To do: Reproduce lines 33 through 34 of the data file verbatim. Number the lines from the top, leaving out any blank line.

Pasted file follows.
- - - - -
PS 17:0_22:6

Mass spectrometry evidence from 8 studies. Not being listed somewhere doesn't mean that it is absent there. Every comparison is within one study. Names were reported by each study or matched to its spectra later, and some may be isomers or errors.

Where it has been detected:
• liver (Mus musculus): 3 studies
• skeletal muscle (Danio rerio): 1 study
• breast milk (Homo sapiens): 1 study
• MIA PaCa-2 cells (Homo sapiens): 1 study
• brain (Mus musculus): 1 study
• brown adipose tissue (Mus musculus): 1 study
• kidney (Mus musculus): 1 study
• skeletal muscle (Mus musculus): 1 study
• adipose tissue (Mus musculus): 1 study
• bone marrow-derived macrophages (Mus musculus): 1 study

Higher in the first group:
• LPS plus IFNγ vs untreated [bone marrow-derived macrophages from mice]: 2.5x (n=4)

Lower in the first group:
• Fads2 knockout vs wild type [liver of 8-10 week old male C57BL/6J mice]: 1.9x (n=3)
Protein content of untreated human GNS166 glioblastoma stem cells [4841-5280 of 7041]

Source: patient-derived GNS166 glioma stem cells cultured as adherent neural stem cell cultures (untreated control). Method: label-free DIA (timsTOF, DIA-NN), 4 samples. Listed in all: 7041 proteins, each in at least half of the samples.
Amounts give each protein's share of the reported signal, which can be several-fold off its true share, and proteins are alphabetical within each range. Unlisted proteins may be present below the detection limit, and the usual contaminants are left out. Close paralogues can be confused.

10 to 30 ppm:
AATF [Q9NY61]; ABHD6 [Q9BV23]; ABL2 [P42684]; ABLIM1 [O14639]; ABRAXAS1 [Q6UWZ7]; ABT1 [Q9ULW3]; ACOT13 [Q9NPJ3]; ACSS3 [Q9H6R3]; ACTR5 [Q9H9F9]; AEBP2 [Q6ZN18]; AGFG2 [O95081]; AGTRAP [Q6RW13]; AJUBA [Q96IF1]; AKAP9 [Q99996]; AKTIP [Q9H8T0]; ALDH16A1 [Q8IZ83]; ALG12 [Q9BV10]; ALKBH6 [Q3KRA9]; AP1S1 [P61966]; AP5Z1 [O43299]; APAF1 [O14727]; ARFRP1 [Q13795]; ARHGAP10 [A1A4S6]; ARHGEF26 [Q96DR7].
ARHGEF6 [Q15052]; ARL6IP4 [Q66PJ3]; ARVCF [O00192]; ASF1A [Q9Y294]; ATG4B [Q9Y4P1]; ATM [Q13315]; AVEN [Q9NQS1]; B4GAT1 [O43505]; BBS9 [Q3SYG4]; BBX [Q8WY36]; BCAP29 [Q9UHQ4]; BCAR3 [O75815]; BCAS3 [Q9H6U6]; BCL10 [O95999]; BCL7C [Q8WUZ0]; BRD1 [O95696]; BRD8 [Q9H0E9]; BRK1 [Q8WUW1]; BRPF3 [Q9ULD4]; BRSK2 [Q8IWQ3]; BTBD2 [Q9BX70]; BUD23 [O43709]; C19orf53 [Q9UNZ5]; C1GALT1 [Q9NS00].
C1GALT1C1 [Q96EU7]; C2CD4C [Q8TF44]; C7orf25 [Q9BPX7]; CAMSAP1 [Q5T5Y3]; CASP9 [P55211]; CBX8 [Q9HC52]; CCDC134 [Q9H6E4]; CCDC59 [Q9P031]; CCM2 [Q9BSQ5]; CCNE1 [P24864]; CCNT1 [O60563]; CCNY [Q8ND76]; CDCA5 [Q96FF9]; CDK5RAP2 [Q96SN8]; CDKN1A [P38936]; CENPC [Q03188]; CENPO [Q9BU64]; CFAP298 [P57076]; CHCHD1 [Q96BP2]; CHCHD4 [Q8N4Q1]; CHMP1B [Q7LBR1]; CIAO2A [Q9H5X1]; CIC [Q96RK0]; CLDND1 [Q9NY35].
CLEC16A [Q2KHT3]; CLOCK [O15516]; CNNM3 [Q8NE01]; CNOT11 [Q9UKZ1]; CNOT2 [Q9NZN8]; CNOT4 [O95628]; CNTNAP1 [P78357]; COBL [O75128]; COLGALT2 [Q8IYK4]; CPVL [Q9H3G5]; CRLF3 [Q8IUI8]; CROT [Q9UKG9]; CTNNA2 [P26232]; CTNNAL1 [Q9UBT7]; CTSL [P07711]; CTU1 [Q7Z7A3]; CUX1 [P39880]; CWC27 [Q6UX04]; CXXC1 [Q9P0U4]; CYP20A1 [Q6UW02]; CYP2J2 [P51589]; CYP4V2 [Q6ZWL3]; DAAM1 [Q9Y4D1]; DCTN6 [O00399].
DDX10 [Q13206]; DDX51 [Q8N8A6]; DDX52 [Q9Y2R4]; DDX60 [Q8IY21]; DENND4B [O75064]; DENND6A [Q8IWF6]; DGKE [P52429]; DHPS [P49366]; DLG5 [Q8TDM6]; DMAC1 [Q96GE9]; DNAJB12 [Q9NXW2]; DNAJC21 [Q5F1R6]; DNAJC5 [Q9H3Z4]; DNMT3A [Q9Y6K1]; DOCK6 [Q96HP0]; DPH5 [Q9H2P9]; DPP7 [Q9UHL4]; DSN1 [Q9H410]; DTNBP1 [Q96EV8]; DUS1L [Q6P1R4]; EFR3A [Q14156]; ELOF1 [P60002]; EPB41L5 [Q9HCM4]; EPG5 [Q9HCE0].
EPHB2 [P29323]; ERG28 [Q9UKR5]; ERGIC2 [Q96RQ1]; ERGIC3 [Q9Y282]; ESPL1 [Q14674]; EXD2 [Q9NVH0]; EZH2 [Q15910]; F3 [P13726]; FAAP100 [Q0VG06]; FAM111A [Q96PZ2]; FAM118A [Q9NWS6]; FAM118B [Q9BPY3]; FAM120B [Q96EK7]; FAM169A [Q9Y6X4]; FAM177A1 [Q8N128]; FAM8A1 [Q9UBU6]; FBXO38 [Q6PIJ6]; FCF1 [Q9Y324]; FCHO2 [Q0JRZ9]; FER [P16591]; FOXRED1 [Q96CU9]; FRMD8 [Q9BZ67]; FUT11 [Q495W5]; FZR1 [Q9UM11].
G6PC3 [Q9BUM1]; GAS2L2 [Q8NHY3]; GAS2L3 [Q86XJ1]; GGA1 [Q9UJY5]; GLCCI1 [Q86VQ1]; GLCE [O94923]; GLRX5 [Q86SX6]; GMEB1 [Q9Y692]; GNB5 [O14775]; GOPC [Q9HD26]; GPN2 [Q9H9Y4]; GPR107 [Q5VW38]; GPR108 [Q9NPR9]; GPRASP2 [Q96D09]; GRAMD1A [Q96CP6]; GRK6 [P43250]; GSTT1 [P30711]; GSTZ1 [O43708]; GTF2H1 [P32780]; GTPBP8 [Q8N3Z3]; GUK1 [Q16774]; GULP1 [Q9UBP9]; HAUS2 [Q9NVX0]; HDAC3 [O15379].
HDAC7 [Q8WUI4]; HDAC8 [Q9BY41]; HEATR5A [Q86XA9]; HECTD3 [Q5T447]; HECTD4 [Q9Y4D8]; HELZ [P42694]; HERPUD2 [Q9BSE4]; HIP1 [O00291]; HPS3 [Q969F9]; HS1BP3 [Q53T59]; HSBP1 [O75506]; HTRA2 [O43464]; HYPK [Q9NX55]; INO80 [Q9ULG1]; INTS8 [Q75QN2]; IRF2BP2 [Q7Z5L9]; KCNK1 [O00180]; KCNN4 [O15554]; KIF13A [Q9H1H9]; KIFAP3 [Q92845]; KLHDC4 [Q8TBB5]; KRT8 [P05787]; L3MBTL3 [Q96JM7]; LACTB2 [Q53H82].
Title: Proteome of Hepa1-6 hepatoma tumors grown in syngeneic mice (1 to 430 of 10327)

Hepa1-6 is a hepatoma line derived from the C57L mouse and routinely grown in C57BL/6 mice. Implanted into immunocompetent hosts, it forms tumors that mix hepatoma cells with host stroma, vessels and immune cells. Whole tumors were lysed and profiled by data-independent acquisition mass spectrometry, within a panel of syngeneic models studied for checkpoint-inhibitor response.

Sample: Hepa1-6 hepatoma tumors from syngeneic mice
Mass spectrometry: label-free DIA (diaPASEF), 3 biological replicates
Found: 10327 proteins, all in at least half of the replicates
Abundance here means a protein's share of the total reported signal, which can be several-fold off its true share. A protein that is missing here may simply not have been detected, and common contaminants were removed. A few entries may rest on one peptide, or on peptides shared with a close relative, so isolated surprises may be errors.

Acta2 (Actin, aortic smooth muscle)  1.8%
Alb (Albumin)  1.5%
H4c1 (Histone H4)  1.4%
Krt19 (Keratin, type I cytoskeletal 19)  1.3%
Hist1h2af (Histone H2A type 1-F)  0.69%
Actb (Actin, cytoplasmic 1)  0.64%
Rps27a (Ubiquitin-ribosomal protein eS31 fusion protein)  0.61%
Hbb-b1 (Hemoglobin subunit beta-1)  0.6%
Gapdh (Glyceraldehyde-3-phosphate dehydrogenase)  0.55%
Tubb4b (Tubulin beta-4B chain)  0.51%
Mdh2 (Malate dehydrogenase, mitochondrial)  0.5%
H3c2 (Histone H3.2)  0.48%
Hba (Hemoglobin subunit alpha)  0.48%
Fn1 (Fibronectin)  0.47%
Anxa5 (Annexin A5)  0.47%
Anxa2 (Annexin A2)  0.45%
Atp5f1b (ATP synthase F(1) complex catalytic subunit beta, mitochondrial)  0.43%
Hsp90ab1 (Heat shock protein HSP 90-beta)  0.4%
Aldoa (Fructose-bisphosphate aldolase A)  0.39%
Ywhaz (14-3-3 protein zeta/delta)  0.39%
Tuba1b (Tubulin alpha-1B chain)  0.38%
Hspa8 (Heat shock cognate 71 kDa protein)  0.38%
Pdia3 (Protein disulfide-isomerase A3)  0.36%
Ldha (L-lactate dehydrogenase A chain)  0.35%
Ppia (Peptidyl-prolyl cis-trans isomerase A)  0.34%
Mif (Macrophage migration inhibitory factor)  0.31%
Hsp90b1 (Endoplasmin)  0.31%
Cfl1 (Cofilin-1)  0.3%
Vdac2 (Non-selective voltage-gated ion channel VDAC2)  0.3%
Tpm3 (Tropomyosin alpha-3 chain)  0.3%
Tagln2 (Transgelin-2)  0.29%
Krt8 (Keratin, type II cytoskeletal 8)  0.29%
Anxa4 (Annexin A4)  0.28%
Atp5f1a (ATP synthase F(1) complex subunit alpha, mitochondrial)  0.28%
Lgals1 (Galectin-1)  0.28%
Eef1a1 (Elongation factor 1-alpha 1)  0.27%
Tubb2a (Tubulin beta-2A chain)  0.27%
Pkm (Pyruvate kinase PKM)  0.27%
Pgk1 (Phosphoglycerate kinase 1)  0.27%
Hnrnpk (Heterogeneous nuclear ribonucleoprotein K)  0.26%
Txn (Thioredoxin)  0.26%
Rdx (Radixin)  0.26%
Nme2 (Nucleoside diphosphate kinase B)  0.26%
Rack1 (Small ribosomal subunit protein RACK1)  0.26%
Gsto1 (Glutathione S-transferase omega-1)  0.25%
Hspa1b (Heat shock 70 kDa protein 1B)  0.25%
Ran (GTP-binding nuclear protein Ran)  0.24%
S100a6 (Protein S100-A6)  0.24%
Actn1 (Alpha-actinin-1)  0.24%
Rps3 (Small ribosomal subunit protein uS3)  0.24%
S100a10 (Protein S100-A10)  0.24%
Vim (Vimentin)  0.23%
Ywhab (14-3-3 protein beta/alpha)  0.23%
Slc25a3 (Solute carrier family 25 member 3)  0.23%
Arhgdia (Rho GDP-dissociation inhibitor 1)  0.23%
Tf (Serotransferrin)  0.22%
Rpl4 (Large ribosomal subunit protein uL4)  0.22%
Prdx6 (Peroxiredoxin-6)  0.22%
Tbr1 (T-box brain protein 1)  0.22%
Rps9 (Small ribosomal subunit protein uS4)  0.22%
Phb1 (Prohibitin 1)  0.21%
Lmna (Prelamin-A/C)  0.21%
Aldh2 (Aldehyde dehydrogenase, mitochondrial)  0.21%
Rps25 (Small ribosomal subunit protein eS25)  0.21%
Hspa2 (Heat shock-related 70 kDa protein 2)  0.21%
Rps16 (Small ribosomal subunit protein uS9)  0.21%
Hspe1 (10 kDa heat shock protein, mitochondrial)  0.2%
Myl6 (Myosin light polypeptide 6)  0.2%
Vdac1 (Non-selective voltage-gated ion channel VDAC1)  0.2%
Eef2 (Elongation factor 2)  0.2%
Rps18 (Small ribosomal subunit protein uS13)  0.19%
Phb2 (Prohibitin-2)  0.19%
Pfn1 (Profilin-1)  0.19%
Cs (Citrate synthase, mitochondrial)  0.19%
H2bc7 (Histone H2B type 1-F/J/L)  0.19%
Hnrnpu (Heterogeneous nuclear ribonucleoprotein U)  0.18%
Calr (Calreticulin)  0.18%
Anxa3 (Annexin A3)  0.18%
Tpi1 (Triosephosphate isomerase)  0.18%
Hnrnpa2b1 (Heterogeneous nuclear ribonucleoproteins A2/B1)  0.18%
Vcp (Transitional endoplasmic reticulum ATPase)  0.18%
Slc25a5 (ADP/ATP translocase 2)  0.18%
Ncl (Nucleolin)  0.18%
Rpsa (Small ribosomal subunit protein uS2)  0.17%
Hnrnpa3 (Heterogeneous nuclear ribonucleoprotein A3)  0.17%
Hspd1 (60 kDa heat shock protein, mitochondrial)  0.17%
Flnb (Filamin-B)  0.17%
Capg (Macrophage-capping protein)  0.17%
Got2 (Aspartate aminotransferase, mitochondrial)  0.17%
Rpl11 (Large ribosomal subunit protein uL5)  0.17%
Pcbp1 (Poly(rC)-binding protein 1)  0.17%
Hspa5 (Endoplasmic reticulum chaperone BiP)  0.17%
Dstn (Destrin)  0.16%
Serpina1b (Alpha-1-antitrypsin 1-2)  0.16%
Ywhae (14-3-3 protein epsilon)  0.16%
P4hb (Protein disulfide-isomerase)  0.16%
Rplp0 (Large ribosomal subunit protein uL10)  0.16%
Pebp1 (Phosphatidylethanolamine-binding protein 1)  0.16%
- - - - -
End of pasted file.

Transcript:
Mass spectrometry: label-free DIA (diaPASEF), 3 biological replicates
Found: 10327 proteins, all in at least half of the replicates